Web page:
The album, 'The Fame', soon followed suit and found itself sitting on the top of the album charts all over the world. And why shouldn't it? It is, after all, an album that many artists in many genres have been trying to create for several years. A bold claim perhaps, but 'The Fame' showcases a wide, but not schizophrenic, range of influences that the Lady has assimilated into one style, definitively her own. Listening to 'The Fame' from beginning to end, you'll hear the charm and elegance of Christina Aguilera, the grit of MGMT, the dirty glamour of Shiny Toy Guns, all woven together with the pop sensibility of a 'HITS OF THE 80s' box set. 'Just Dance', 'Pokerface' and 'I Like it Rough' have all the ingredients necessary for an instant number one single, while 'Paparazzi', 'Starstruck' and 'Paper Gangster' show that GaGa can ground herself in the increasingly popular minimalist production of modern hip-hop and fill a dance floor just as easily as Rhianna or Kanye. 'The Fame', 'Boys Boys Boys' and 'Summerboy' are unapologetic in their sugar-sweet pop, and are sure to crack a smile from even the hardest of the Lady's cynics. 'Again Again' and 'Brown Eyes' seem a little out of place initially, but taken on their own terms they present a more vulnerable side to the songstress that is absent from the other tracks. 'The Fame' as an album addresses the issues that have marred its predecessors and effectively does away with them. In many ways this is the first techno/electro/pop album to perfectly capture the credibility of Justice/Jurgen Vries style instrumental dance music and the instant accessibility of pop music. In short, Lady GaGa can and will give you everything you want, if you'll only let her.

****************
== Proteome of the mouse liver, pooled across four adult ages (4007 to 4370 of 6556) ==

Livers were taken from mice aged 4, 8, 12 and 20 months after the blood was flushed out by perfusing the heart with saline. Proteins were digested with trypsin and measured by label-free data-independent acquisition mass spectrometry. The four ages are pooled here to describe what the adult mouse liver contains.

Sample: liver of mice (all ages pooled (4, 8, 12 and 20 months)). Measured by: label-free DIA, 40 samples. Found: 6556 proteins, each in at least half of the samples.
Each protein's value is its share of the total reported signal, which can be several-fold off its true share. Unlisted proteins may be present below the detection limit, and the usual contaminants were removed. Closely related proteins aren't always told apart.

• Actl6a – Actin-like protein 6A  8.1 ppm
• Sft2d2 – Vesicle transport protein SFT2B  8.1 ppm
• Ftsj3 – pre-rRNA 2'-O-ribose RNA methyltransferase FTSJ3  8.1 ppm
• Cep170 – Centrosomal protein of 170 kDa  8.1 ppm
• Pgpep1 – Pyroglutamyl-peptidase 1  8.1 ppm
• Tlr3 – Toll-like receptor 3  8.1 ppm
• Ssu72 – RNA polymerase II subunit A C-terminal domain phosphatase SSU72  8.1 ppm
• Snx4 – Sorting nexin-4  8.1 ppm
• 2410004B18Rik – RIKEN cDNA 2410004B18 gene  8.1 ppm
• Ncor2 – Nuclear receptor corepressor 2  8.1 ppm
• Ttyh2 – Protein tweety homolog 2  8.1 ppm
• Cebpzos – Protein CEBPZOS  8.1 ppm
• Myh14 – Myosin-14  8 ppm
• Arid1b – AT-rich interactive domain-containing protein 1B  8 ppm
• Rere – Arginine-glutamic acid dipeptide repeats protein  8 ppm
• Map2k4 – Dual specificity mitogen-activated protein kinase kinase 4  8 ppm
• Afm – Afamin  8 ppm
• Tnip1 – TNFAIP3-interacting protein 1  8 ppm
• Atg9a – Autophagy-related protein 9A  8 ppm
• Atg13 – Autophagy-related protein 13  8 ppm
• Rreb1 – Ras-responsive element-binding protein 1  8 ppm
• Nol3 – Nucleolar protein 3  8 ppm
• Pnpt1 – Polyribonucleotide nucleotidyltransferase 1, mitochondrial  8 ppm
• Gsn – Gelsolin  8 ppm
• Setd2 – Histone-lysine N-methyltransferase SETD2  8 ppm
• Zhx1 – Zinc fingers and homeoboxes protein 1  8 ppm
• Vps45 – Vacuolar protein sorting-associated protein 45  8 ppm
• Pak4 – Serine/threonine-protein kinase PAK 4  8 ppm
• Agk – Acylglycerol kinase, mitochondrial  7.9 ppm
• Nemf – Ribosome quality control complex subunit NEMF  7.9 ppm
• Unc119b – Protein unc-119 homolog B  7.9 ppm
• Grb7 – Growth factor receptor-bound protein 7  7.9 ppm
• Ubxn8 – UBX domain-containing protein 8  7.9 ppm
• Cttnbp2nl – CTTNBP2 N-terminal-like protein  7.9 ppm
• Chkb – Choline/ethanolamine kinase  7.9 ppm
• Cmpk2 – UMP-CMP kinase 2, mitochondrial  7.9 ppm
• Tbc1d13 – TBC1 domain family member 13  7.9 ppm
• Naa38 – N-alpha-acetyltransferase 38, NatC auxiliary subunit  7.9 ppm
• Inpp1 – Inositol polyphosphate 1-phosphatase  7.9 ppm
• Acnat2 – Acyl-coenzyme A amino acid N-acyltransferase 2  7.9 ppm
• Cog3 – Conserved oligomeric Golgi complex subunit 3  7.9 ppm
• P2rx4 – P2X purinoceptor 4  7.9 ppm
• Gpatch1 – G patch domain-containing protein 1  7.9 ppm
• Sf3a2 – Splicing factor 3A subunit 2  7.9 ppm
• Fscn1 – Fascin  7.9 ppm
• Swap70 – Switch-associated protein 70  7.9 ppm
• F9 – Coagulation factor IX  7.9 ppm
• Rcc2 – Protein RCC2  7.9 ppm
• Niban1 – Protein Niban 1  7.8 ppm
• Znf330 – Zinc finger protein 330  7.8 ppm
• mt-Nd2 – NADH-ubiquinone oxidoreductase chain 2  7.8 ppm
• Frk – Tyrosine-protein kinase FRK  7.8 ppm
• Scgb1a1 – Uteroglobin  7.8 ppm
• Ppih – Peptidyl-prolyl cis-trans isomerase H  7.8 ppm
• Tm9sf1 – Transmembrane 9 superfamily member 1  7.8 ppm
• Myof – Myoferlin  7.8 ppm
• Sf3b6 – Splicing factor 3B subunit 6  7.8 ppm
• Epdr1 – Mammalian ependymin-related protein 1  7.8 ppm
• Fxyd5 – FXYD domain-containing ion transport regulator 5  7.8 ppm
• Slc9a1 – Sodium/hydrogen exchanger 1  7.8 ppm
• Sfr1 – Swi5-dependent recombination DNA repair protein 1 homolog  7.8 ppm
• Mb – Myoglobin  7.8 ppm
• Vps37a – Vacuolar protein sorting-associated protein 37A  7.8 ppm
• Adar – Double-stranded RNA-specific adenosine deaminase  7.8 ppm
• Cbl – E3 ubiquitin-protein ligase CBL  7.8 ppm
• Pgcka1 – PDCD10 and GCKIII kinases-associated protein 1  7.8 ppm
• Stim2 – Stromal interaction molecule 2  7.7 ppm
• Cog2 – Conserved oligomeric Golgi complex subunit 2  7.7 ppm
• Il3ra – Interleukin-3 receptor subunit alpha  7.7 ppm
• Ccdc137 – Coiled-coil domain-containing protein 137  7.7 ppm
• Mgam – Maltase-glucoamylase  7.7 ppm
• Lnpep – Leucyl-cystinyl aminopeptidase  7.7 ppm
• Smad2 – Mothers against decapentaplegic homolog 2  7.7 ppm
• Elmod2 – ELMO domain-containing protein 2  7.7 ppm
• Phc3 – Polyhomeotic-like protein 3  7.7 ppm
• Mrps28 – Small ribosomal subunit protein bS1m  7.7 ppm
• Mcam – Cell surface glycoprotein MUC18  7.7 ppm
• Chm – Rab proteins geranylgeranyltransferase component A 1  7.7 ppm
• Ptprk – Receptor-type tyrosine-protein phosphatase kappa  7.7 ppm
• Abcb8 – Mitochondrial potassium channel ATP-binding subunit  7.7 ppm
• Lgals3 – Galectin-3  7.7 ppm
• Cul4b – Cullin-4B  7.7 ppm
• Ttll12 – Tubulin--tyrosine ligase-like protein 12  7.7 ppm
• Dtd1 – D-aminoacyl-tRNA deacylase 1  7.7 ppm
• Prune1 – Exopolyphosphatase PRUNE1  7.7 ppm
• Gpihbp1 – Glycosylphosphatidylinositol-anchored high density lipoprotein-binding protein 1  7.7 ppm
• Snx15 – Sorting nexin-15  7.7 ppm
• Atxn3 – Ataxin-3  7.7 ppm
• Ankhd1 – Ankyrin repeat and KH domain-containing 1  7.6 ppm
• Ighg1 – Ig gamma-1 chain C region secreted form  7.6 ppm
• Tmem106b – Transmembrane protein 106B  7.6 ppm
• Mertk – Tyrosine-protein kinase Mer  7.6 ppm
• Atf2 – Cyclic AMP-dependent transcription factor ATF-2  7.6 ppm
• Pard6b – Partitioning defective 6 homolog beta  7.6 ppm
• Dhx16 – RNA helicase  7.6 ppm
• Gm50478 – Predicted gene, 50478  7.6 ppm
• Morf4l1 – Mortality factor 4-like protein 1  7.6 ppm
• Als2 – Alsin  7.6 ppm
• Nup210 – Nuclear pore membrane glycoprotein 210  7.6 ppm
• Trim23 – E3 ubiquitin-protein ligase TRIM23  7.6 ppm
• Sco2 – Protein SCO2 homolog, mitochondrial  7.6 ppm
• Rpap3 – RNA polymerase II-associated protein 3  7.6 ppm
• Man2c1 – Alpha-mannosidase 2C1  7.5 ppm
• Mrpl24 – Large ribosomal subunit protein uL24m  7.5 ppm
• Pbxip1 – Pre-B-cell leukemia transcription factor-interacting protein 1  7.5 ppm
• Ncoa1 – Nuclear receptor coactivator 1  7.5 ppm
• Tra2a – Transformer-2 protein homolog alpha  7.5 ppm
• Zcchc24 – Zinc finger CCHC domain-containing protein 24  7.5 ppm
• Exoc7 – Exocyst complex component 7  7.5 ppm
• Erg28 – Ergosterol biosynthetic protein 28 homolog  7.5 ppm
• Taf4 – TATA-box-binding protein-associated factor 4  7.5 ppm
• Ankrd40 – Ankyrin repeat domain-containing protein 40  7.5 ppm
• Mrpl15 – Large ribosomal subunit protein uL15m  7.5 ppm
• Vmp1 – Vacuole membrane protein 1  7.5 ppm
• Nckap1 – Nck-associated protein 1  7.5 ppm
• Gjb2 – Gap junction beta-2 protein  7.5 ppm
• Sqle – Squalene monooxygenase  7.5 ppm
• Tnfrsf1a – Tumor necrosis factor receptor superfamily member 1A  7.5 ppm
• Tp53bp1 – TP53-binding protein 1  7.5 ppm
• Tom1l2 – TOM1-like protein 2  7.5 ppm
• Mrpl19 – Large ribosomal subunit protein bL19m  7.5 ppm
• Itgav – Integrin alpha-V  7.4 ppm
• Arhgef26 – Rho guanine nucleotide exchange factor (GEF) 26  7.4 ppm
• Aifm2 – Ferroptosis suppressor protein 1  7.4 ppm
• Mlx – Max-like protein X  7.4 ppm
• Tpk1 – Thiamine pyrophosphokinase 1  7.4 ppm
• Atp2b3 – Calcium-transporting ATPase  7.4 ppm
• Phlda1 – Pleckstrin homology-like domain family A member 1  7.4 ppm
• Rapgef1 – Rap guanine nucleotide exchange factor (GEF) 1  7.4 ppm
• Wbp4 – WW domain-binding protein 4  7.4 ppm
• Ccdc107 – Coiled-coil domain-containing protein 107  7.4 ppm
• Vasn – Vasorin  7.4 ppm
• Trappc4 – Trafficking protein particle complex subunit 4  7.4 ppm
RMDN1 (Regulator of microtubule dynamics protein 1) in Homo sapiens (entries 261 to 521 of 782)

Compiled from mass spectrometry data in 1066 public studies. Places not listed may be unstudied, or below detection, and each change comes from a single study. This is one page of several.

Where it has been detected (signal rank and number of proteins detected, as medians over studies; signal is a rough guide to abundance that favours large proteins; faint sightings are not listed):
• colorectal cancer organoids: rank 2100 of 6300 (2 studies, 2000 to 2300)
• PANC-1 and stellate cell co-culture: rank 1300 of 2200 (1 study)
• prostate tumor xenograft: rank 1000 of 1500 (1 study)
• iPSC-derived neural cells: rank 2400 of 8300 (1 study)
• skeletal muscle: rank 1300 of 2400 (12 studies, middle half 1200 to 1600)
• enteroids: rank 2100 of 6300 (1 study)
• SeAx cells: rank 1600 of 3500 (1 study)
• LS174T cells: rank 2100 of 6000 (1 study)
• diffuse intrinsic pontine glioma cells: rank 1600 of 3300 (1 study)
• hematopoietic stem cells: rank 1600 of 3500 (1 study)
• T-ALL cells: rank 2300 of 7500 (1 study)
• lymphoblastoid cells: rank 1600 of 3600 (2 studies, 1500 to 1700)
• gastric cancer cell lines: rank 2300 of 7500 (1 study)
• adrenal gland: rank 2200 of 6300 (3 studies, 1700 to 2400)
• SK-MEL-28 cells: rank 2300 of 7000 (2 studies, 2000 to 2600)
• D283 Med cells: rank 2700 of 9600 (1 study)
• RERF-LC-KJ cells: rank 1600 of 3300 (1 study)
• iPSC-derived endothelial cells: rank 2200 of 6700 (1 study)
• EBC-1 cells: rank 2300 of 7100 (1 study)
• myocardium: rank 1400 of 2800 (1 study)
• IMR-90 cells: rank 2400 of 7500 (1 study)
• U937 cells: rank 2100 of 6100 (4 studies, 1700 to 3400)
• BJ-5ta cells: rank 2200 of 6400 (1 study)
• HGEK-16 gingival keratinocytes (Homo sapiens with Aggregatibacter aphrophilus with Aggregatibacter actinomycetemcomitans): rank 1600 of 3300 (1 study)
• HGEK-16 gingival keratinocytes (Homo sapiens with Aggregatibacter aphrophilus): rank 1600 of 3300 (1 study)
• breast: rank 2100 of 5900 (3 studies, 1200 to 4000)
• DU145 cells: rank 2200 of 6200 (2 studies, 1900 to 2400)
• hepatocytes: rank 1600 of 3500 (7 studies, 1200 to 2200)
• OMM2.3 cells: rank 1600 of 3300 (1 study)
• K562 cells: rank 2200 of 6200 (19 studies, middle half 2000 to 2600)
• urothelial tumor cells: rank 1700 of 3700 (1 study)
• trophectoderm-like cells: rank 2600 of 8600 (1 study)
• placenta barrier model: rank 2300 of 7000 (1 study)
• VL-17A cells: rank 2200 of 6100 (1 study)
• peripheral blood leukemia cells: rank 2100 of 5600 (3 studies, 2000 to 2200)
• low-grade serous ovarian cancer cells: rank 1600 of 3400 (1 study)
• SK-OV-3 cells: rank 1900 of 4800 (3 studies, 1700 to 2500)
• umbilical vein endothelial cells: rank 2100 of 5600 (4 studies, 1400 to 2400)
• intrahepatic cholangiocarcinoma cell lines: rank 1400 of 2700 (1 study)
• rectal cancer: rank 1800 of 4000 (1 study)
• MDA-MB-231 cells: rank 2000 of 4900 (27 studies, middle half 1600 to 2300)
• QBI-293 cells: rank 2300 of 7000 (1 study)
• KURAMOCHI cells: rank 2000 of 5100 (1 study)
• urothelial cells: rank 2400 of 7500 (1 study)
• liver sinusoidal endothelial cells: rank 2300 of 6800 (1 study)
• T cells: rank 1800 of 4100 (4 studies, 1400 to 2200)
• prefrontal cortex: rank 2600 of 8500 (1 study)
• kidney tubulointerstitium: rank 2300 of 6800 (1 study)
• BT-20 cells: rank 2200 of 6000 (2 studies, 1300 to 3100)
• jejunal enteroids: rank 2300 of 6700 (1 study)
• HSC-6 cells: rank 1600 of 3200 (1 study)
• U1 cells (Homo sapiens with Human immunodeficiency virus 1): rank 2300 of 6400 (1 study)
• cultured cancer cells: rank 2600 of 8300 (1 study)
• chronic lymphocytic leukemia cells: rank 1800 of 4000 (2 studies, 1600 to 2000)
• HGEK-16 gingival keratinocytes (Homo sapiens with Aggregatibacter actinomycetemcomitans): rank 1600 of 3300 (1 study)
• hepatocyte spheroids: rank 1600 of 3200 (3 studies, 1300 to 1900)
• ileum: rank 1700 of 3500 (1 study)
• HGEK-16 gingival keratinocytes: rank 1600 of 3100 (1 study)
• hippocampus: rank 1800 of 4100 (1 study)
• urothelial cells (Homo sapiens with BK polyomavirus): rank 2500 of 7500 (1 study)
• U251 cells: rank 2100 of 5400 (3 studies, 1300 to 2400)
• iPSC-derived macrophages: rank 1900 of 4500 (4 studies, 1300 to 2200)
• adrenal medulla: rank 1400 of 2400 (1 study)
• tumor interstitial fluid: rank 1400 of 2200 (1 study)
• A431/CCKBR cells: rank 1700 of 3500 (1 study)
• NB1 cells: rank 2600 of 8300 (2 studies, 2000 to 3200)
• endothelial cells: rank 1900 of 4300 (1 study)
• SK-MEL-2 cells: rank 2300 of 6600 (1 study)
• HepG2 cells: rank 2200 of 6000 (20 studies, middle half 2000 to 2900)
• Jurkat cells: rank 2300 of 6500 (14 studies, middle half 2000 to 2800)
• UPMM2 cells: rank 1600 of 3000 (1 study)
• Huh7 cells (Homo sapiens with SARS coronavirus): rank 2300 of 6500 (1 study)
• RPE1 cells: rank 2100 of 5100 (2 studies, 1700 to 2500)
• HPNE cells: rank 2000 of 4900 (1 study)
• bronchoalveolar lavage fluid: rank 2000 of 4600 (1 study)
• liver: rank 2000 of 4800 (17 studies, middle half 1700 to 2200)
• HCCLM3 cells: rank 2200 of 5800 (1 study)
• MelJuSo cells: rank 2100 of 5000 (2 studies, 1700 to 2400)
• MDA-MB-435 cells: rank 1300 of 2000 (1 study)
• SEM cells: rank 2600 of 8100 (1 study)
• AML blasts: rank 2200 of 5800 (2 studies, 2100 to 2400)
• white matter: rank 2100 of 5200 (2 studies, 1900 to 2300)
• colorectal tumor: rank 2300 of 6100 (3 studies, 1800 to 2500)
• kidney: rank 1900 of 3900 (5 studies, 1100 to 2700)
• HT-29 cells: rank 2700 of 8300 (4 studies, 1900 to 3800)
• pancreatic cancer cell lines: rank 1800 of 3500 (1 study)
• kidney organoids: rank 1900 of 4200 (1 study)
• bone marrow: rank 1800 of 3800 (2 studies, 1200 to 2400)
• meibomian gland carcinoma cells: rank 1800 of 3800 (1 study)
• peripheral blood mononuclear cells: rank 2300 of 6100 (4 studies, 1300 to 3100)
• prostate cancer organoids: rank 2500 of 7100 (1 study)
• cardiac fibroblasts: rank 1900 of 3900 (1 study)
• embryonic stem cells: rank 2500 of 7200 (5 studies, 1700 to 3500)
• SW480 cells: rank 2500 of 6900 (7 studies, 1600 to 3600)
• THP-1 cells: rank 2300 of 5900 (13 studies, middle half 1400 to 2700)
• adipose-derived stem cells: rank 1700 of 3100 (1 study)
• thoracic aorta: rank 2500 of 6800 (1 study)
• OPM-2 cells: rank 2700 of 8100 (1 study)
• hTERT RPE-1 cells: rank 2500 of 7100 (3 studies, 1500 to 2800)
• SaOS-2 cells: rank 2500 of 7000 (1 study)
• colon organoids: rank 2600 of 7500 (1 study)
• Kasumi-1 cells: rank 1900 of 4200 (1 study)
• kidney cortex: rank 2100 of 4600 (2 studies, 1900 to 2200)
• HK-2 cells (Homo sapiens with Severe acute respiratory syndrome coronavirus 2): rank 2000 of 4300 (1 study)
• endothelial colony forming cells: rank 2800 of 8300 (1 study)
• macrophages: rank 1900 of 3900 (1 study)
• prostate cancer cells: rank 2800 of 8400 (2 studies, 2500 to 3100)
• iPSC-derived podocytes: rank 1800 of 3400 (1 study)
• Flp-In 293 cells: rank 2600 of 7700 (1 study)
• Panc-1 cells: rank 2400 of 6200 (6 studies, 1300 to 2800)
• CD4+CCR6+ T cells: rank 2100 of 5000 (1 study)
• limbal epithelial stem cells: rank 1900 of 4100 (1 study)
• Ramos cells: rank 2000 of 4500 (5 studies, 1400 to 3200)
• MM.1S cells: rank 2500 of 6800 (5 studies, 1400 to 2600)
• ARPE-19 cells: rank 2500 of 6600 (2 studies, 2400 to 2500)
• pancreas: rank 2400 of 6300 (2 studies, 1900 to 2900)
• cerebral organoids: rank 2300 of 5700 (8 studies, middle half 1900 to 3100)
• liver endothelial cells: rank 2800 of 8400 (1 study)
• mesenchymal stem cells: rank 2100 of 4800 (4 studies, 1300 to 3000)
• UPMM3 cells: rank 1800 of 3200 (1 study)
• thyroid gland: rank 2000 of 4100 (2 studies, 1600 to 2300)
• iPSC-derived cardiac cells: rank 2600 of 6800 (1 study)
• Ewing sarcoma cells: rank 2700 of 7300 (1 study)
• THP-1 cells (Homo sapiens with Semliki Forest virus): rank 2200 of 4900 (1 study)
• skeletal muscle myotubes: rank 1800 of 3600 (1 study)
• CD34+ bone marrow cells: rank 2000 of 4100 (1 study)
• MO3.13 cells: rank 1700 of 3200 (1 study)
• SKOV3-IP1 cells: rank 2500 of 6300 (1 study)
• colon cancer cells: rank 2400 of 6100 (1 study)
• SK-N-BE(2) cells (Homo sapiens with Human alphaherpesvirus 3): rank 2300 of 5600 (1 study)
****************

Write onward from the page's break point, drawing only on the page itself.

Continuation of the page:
Unfortunately, it seems as if the Irish music industry is determined not to let her. Despite the fact that her album is clearly the most innovative thing to happen to pop music in the last 5 years, it has been met primarily with two or three star reviews from Irish critics. It's not surprising really, how could such a carefully constructed, culturally relevant mélange of pop styles ever be appreciated in a country where Republic of Loose and Bell x1 dominate the airwaves with bland, repetitive, soulless singles, lapped up hungrily by the art-starved and culturally oblivious.